WWII vet George Buhler displays his medals earned during military service in Europe.
World War II: Legacies of Northeast Indiana Veterans is available for purchase: Kjreusser@adamswells.com
It’s the start of a new year and I’m excited about the possibilities!
In 2014 I published my first book— World War II Legacies: Stories of Northeast Indiana Veterans. My publisher was Oak Creek Publishing. The man in charge, Ed Schwartz, has now changed it to Oak Creek Media. I highly recommend Ed and his crew, including his son Rick Schwartz who shot my cover photo, for anyone wanting to self-publish.
My book, World War II Legacies: Stories of Northeast Indiana Veterans, is available from me for $20+$4.95 P/H=$24.95. Please send a check to Kayleen Reusser, 1524 N Sutton Cir Bluffton IN 46714. We’ll mail it the day after the check is received.
Christmas might be over but you have friends and relatives who would love to read about 28 World War II vets who risked their lives for our country’s freedoms!
Here’s an excerpt from a story about U.S. Army MP George Buhler:
In summer 1945 Buhler’s division moved to Brest, Germany. Brest was a major German submarine port in northwestern France that Allied forces hoped to seize. Securing it from the highly trained Germans had proved extremely difficult in the past. Now British troops dropped 2,000-pound bombs on them. “We stayed in fox holes much of the time to avoid concussion from the explosions,” said Buhler. By September 1944 the Allies had recaptured the town.
George Buhler from New Jersey served as Army military police during WWII.
In September Buhler was part of the Allied liberation of Paris. He performed traffic duty at the Champs Élysées. That fall Buhler’s division encountered further ferocious combat in Germany’s Hertgen Forest, east of the Belgian–German border. “It was cold and brutal,” said Buhler. “Mud came up to our knees.” Casualties in Hertgen Forest were said to number in the tens of thousands.
Buhler was 1 of 4 brothers who served in WWII. One brother survived a German POW camp after his B17 was shot down.
Buhler went next to the Battle of the Bulge, another violent melee in Belgium’s Ardennes Forest. “We lost a lot of people,” said Buhler. “There was a lot of misery.” Sleeping outside for weeks in fox holes in record-low temperatures caused frostbite for many GI’s.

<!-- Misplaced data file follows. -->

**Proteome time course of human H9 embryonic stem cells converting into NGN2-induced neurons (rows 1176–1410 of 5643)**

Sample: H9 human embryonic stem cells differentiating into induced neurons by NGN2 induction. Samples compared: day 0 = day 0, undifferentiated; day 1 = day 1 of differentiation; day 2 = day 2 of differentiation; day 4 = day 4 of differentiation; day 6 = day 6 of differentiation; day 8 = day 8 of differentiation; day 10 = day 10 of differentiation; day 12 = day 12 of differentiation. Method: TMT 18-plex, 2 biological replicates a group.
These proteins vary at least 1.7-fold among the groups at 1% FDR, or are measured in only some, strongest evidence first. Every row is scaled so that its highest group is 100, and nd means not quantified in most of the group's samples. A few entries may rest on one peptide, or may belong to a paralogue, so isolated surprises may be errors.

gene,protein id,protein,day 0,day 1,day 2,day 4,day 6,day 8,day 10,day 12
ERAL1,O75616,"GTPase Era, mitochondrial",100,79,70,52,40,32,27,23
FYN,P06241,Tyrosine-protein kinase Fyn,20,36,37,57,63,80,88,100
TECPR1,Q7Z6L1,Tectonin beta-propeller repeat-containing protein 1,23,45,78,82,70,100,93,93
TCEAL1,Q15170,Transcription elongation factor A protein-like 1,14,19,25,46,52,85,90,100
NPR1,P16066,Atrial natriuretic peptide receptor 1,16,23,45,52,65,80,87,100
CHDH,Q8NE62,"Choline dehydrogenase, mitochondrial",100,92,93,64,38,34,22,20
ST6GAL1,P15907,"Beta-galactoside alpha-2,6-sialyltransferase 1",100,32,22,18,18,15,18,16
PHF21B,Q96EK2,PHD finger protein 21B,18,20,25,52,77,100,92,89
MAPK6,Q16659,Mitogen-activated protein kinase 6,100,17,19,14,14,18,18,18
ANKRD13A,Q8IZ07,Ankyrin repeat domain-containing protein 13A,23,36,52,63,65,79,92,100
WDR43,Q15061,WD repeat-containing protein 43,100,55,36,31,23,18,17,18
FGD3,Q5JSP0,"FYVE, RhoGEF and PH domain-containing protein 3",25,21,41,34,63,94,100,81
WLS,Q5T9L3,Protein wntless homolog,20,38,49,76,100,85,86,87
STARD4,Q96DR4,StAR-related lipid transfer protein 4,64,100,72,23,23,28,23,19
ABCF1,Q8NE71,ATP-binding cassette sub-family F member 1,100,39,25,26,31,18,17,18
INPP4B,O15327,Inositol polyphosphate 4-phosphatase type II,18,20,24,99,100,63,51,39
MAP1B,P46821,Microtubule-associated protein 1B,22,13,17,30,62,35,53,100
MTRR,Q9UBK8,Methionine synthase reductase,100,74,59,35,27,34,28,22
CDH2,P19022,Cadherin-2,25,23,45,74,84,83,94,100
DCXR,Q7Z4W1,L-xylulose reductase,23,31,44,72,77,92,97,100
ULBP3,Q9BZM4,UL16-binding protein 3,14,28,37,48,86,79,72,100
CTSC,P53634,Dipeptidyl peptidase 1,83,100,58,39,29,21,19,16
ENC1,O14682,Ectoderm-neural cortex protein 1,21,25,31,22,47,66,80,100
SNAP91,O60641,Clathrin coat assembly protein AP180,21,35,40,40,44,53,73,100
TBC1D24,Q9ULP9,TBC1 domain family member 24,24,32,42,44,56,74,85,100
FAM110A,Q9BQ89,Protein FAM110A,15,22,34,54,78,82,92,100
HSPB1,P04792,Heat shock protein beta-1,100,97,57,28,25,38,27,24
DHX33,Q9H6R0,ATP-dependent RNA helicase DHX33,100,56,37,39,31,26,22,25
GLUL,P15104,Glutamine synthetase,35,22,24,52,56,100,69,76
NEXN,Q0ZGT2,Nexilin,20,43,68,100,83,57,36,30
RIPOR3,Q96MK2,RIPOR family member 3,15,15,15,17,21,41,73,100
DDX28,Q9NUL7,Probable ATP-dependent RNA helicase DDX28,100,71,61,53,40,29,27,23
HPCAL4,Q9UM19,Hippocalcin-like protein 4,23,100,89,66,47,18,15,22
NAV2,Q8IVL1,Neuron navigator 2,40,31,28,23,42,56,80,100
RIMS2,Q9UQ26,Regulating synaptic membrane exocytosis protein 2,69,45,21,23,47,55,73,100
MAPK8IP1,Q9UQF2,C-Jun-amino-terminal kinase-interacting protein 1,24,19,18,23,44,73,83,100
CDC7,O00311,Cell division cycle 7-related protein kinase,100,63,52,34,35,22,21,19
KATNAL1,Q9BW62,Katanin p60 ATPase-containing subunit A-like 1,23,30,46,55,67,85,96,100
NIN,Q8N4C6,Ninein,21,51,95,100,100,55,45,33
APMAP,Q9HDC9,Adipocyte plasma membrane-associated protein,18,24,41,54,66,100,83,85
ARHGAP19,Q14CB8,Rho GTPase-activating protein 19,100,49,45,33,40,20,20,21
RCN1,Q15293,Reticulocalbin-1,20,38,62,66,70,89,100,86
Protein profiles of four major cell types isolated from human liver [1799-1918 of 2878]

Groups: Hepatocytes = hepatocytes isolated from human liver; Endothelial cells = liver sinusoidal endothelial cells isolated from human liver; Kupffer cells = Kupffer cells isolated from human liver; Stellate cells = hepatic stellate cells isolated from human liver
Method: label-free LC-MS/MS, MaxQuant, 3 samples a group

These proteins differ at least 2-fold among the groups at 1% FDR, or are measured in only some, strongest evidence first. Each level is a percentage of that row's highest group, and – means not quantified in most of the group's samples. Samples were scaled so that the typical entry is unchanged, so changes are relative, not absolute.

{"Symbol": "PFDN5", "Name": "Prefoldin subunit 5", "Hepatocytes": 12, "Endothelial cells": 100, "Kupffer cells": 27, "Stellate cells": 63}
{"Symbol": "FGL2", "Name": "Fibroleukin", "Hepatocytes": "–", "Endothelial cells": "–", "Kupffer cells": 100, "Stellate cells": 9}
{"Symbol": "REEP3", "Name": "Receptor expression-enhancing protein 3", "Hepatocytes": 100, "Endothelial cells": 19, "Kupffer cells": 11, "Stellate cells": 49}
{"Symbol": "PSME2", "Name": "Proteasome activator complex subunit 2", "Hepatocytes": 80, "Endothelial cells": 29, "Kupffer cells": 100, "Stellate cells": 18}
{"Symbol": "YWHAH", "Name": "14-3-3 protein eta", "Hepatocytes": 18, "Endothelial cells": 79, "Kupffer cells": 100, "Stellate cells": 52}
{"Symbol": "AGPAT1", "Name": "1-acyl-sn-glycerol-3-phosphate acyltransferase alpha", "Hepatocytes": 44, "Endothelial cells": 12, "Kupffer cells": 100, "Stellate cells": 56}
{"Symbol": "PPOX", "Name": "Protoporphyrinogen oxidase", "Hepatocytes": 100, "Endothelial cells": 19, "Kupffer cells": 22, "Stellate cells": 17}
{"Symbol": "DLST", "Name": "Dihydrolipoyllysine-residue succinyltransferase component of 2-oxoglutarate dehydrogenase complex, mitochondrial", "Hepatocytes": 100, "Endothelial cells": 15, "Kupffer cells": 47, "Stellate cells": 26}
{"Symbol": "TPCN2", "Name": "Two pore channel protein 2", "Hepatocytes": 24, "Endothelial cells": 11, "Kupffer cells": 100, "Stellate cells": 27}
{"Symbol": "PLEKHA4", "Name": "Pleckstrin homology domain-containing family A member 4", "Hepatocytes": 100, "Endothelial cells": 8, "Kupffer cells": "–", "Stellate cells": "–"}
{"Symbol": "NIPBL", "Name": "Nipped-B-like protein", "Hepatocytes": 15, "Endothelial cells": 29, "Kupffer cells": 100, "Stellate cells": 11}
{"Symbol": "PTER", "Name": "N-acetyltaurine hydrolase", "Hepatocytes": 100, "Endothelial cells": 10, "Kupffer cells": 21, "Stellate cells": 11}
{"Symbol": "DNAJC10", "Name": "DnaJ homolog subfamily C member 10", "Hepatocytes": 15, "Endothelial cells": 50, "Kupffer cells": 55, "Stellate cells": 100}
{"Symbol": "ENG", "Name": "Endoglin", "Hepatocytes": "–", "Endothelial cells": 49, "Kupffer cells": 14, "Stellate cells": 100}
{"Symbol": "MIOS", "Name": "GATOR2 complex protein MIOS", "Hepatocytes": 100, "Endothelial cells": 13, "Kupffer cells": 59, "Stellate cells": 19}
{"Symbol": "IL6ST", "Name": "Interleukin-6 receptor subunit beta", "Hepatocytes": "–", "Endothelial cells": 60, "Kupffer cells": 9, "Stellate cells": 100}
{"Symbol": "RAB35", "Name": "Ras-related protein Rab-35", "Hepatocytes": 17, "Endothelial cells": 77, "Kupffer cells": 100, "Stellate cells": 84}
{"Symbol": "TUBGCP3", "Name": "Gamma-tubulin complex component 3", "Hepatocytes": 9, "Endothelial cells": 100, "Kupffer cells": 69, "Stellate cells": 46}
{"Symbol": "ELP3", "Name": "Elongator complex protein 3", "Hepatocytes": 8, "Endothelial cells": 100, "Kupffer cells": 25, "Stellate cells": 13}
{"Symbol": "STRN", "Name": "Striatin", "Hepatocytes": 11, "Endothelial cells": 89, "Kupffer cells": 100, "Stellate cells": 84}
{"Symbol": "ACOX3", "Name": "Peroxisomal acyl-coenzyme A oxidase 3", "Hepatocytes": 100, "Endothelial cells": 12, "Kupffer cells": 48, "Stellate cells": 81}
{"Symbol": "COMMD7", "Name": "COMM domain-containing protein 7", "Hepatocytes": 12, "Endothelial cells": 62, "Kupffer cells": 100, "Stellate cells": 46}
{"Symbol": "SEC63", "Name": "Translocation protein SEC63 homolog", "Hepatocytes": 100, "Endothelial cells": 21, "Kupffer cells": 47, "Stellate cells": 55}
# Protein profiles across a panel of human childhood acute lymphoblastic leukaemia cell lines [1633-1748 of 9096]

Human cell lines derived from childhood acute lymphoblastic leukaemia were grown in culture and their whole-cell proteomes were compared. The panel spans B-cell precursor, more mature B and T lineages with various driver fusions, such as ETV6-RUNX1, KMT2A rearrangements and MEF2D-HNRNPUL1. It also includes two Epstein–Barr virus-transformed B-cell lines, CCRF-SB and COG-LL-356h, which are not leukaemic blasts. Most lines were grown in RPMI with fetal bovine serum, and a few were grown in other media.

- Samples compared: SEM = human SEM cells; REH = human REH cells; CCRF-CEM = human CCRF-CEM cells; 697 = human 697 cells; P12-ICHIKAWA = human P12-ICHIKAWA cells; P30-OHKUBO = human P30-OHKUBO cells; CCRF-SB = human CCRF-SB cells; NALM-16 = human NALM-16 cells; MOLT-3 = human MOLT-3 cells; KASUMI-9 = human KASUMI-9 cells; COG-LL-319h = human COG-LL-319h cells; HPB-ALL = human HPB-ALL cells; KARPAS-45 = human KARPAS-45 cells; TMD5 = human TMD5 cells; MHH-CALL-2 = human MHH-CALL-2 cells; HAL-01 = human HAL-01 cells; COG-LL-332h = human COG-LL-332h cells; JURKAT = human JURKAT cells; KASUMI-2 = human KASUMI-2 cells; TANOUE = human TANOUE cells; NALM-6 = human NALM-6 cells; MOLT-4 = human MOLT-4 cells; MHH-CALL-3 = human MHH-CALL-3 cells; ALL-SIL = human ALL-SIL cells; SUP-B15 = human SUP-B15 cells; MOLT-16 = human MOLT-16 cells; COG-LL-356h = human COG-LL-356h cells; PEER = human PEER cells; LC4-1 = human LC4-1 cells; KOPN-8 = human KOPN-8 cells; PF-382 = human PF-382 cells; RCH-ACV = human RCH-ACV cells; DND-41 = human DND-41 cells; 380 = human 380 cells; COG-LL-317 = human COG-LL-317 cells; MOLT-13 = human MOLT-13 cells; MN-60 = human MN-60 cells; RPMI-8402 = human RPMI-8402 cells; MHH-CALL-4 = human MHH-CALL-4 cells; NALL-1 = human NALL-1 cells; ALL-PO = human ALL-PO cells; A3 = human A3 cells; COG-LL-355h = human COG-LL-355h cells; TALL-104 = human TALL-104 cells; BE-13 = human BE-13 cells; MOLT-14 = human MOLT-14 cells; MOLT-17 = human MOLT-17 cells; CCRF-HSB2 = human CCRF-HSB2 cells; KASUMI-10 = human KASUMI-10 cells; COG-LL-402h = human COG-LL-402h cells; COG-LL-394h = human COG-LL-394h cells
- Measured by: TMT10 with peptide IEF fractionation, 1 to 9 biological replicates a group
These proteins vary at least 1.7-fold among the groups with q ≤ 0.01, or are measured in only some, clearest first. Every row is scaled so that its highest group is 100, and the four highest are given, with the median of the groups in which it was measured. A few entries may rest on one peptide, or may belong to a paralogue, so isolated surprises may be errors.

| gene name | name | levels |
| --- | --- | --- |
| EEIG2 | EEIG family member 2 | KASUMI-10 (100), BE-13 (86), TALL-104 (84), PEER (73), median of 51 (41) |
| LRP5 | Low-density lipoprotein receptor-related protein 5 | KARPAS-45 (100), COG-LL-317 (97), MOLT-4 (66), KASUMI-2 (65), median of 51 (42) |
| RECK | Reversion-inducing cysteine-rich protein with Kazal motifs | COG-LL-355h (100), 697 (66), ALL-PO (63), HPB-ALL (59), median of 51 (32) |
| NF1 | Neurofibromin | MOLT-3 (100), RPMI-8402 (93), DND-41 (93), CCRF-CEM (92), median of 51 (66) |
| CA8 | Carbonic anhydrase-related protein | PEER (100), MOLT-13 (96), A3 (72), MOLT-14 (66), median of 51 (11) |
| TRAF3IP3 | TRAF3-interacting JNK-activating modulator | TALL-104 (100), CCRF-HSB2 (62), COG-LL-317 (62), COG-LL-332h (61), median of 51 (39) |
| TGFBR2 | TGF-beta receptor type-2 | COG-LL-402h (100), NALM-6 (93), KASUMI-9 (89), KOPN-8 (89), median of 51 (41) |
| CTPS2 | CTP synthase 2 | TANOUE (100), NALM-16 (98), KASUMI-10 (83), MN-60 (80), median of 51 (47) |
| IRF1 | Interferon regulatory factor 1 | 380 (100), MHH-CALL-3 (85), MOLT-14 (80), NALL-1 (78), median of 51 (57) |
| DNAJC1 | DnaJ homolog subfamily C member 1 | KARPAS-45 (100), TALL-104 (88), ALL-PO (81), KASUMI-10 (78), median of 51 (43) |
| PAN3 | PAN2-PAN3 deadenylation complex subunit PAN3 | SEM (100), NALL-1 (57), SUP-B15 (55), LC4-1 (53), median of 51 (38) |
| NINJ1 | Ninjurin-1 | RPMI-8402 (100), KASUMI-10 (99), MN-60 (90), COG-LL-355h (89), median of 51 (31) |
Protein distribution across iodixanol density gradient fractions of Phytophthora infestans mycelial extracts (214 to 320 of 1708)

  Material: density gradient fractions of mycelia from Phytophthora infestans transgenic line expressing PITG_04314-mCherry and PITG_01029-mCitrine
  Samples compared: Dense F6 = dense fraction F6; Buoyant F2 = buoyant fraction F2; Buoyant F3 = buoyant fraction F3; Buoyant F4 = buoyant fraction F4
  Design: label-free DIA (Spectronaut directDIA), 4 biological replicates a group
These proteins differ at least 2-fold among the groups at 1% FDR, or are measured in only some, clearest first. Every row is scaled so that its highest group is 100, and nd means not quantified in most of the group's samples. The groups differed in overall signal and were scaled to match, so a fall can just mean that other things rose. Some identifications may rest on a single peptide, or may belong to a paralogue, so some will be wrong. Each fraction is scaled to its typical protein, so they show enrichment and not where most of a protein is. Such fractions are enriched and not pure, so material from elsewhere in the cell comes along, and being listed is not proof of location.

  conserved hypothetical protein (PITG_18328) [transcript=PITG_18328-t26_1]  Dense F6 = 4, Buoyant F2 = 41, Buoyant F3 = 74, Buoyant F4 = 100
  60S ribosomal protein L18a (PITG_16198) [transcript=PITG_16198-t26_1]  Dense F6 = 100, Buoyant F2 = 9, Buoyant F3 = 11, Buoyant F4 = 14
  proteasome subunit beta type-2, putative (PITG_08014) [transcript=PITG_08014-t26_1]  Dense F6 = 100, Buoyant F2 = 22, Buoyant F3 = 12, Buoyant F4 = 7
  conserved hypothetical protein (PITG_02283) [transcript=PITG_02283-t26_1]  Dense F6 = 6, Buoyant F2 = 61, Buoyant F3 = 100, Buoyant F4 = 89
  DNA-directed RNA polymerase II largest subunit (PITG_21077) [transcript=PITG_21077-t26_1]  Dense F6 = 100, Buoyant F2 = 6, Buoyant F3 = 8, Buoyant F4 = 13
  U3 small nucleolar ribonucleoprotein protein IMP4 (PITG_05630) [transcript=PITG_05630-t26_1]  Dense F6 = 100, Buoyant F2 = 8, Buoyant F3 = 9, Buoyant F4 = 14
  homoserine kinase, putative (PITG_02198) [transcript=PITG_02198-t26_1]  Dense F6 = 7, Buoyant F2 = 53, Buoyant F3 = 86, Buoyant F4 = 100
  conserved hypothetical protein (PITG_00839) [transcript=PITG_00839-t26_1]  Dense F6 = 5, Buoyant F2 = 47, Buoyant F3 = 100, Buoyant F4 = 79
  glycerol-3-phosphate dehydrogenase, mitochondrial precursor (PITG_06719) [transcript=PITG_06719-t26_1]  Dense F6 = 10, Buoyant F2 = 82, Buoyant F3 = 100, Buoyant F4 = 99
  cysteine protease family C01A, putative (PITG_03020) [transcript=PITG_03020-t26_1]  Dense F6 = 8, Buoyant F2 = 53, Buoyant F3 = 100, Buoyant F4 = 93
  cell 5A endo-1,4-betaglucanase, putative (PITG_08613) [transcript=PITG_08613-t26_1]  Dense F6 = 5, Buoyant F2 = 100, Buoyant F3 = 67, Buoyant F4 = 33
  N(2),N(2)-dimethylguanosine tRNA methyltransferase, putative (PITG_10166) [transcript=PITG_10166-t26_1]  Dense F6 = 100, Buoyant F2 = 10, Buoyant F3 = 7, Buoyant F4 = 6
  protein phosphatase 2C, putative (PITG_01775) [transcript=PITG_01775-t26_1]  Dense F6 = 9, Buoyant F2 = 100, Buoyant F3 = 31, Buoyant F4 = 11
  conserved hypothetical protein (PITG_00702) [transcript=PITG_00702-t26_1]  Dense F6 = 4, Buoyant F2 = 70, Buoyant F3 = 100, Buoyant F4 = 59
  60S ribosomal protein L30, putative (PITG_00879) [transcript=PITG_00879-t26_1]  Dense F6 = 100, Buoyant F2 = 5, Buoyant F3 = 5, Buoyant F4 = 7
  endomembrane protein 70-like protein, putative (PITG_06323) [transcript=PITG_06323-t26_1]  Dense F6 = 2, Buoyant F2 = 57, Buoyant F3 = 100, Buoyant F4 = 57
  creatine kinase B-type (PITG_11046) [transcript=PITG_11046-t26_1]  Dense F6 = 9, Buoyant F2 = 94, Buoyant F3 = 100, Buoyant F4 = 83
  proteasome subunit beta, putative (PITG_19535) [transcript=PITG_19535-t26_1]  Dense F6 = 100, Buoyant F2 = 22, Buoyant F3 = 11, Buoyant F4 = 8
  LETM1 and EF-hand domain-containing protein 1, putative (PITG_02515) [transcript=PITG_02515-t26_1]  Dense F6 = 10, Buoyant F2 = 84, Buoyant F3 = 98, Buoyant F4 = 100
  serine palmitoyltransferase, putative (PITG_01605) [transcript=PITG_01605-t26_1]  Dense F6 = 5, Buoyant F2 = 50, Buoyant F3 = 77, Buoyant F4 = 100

In March 1945 Buhler was involved with the taking of the railroad bridge at Remagen, Germany. Aware that the Rhine River posed the last major geographic obstacle to Allied troops, Hitler had ordered the bridge over the river destroyed. “The Germans shot 18-inch shells from railroad cars at us,” said Buhler. Allied troops saved the bridge, enabling 8,000 Allied troops to cross it.
I am part of a US military family—my husband is retired from the Air Force and our son is a pilot in the Air Force. My goal with this book is to promote patriotism and appreciation for our soldiers, young and old. My other goal is to try to interview as many World War II vets as possible while they’re still available.
The book also lists the World War II vets who have participated in the Honor Flight of Northeast Indiana. This is a terrific organization that helps send World War II and Korean and Vietnam vets to Washington DC to see our country’s military memorials. I hope to accompany a flight in 2015 as a companion to a veteran.
Please support our military with financial and emotional encouragement to organizations like the Honor Flights in your area and other military organizations.